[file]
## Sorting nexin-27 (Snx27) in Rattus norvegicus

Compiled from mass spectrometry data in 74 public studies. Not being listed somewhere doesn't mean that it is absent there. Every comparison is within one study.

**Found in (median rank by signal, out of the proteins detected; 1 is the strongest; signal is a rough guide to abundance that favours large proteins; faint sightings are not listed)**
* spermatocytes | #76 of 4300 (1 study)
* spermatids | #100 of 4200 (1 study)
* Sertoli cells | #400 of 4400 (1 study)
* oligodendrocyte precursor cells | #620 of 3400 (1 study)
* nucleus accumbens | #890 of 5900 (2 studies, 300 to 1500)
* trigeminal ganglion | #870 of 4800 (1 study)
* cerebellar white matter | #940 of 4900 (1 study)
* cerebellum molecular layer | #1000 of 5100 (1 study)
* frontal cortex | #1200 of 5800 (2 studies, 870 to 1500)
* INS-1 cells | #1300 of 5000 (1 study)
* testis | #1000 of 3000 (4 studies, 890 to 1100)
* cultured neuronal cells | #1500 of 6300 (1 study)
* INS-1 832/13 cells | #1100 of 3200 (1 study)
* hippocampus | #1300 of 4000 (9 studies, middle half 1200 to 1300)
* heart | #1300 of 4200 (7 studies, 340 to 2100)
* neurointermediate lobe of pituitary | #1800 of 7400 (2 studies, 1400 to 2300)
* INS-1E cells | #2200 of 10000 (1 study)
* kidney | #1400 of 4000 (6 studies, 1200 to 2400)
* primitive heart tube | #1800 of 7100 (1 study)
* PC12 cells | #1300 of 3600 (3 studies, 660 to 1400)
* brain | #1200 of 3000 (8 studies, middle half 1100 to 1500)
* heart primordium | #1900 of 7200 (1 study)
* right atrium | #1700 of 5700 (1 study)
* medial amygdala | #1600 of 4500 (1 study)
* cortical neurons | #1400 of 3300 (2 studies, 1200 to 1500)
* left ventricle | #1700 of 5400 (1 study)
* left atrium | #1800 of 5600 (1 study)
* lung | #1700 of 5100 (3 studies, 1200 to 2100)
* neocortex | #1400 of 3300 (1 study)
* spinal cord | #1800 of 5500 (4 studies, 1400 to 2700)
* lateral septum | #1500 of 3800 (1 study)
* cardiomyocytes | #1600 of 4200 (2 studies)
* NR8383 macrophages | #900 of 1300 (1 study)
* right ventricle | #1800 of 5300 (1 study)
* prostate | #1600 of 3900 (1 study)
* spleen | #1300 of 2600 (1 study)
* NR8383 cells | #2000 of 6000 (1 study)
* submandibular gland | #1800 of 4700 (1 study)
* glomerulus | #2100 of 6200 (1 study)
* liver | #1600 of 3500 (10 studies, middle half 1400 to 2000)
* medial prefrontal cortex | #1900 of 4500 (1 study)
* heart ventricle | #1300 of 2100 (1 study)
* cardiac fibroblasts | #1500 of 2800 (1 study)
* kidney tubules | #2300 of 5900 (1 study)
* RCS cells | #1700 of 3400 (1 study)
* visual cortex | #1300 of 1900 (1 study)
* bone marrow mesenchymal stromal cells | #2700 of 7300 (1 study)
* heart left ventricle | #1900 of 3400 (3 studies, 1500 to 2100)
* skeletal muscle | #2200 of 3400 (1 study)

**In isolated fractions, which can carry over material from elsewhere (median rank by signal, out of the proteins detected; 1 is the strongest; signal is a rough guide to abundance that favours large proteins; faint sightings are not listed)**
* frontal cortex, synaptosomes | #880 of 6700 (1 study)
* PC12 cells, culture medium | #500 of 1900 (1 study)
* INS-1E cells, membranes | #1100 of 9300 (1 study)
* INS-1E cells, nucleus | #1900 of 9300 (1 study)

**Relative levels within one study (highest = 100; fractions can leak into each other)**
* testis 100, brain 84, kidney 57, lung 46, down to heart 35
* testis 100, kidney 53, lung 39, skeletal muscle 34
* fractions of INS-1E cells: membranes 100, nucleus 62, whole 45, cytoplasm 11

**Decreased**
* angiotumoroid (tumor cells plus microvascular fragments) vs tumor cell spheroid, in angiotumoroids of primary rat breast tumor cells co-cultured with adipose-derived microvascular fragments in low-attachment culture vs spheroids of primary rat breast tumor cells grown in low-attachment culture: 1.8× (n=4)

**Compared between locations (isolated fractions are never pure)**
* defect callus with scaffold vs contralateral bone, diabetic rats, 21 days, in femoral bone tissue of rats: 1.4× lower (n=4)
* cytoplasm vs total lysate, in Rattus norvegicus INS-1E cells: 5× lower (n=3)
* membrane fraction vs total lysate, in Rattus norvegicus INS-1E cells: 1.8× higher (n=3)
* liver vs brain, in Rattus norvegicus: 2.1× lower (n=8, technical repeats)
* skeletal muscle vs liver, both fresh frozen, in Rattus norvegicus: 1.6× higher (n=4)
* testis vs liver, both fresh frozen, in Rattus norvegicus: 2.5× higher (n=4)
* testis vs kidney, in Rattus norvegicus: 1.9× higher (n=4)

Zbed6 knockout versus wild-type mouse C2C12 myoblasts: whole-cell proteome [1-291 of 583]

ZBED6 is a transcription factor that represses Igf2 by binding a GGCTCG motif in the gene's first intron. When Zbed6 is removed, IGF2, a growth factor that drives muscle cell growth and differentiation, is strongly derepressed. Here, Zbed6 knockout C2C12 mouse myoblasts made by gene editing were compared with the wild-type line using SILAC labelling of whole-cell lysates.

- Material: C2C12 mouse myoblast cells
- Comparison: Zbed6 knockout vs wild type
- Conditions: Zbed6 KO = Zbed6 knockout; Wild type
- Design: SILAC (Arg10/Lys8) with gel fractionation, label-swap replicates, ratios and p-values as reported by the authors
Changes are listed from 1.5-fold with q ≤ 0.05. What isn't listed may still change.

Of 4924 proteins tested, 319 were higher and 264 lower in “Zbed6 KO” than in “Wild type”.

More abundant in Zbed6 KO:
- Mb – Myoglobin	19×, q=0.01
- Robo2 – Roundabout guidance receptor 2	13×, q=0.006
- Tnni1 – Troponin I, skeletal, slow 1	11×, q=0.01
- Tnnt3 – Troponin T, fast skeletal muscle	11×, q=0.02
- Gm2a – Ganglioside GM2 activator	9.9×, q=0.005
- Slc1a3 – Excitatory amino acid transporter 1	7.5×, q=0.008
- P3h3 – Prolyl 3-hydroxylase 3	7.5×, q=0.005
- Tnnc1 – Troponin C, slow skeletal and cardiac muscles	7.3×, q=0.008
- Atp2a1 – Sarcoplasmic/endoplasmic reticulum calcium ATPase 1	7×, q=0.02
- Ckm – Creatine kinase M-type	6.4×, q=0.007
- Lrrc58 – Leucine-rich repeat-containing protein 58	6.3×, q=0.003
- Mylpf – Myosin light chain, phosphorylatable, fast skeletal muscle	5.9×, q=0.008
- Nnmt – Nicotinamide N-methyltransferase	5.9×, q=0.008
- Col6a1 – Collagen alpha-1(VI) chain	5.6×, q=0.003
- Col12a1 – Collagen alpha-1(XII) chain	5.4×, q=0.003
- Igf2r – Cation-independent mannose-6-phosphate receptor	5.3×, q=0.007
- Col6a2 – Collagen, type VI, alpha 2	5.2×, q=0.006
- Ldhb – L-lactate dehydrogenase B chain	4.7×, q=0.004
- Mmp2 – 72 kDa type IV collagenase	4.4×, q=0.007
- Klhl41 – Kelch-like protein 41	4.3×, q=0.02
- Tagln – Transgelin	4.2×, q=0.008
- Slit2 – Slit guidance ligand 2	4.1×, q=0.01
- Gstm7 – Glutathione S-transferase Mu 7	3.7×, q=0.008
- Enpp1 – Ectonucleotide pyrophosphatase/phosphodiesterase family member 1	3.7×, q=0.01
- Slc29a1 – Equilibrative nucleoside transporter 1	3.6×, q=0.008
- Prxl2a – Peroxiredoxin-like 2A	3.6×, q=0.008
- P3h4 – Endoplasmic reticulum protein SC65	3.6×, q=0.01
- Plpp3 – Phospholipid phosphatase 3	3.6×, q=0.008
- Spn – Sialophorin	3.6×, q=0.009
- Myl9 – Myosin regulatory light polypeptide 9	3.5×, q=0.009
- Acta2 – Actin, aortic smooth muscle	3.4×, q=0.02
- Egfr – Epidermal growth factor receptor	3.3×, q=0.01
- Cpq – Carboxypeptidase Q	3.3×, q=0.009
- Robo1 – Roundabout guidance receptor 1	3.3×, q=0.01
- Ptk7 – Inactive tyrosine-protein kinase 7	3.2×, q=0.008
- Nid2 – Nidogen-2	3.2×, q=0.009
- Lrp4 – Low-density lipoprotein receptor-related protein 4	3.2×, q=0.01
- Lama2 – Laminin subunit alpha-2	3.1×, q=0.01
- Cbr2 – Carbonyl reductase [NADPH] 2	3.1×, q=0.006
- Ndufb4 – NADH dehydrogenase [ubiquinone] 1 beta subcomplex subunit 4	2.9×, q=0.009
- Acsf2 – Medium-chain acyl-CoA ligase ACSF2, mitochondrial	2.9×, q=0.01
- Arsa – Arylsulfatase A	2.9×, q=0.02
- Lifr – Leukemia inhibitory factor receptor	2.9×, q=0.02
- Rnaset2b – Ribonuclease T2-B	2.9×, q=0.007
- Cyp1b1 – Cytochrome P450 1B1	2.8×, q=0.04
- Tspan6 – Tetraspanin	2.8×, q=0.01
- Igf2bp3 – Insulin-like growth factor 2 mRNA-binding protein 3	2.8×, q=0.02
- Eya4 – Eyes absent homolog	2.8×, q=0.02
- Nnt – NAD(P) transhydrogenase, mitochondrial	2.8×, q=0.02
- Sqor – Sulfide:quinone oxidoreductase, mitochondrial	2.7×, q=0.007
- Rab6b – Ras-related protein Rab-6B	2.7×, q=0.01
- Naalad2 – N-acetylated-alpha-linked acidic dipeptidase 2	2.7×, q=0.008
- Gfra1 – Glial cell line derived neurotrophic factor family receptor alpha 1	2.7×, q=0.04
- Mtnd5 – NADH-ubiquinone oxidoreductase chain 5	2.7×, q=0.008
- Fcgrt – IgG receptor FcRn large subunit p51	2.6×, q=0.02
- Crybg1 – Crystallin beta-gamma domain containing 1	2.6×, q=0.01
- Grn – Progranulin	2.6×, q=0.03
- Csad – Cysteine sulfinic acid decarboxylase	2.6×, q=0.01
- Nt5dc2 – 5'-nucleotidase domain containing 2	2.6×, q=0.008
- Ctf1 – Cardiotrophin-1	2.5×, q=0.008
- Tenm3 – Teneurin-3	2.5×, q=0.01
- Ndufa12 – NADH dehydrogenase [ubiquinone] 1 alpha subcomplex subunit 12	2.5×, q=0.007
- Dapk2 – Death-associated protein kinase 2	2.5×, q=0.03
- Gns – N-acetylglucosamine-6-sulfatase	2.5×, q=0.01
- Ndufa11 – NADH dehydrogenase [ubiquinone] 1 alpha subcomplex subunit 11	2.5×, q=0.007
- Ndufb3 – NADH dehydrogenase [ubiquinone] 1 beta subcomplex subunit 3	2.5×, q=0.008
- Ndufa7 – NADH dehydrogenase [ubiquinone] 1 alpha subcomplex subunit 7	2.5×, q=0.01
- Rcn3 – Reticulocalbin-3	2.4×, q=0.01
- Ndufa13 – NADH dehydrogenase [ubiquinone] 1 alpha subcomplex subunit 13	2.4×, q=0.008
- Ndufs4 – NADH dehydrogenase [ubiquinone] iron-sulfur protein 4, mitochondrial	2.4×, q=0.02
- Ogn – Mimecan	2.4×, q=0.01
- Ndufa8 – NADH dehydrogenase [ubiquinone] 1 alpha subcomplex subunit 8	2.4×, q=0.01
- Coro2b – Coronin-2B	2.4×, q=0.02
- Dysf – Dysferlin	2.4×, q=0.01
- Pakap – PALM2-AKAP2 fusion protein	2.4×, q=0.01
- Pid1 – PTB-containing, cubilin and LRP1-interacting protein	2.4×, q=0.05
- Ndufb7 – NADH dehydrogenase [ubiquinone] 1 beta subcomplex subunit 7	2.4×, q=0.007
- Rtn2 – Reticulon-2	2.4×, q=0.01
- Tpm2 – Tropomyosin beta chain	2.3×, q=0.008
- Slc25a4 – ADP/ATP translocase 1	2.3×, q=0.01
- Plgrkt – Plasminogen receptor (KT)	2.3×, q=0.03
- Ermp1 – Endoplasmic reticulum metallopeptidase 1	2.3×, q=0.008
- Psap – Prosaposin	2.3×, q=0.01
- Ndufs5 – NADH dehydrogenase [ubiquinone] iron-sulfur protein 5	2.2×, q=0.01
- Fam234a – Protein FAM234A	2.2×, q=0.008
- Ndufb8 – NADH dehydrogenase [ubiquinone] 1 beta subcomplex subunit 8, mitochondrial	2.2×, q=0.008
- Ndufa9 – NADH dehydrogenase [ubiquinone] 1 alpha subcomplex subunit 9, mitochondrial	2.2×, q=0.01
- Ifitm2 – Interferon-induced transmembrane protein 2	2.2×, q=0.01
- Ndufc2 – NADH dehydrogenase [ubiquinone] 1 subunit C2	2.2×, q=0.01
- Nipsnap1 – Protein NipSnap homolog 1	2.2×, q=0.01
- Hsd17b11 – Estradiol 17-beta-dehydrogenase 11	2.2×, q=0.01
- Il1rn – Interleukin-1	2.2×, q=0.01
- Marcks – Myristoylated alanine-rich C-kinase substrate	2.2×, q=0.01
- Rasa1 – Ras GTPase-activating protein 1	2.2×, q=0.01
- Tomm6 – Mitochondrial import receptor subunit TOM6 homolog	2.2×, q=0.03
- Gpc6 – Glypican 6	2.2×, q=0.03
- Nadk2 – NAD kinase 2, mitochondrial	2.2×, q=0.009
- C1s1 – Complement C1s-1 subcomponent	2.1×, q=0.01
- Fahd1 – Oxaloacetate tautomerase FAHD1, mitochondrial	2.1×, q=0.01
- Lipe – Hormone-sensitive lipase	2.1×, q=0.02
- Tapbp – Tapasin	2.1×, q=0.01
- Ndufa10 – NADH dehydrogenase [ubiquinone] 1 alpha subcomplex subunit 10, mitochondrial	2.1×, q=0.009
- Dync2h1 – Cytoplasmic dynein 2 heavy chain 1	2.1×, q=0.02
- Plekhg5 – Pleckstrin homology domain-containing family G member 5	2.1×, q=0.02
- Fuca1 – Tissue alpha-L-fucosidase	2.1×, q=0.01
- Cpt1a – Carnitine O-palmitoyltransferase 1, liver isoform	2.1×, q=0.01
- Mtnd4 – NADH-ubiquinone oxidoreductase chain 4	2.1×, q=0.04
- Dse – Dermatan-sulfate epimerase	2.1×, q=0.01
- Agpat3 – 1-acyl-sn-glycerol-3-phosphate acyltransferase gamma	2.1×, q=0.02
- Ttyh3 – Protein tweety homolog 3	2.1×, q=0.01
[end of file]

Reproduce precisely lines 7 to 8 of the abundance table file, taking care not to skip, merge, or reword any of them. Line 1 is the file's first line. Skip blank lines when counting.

* oligodendrocyte precursor cells | #620 of 3400 (1 study)
* nucleus accumbens | #890 of 5900 (2 studies, 300 to 1500)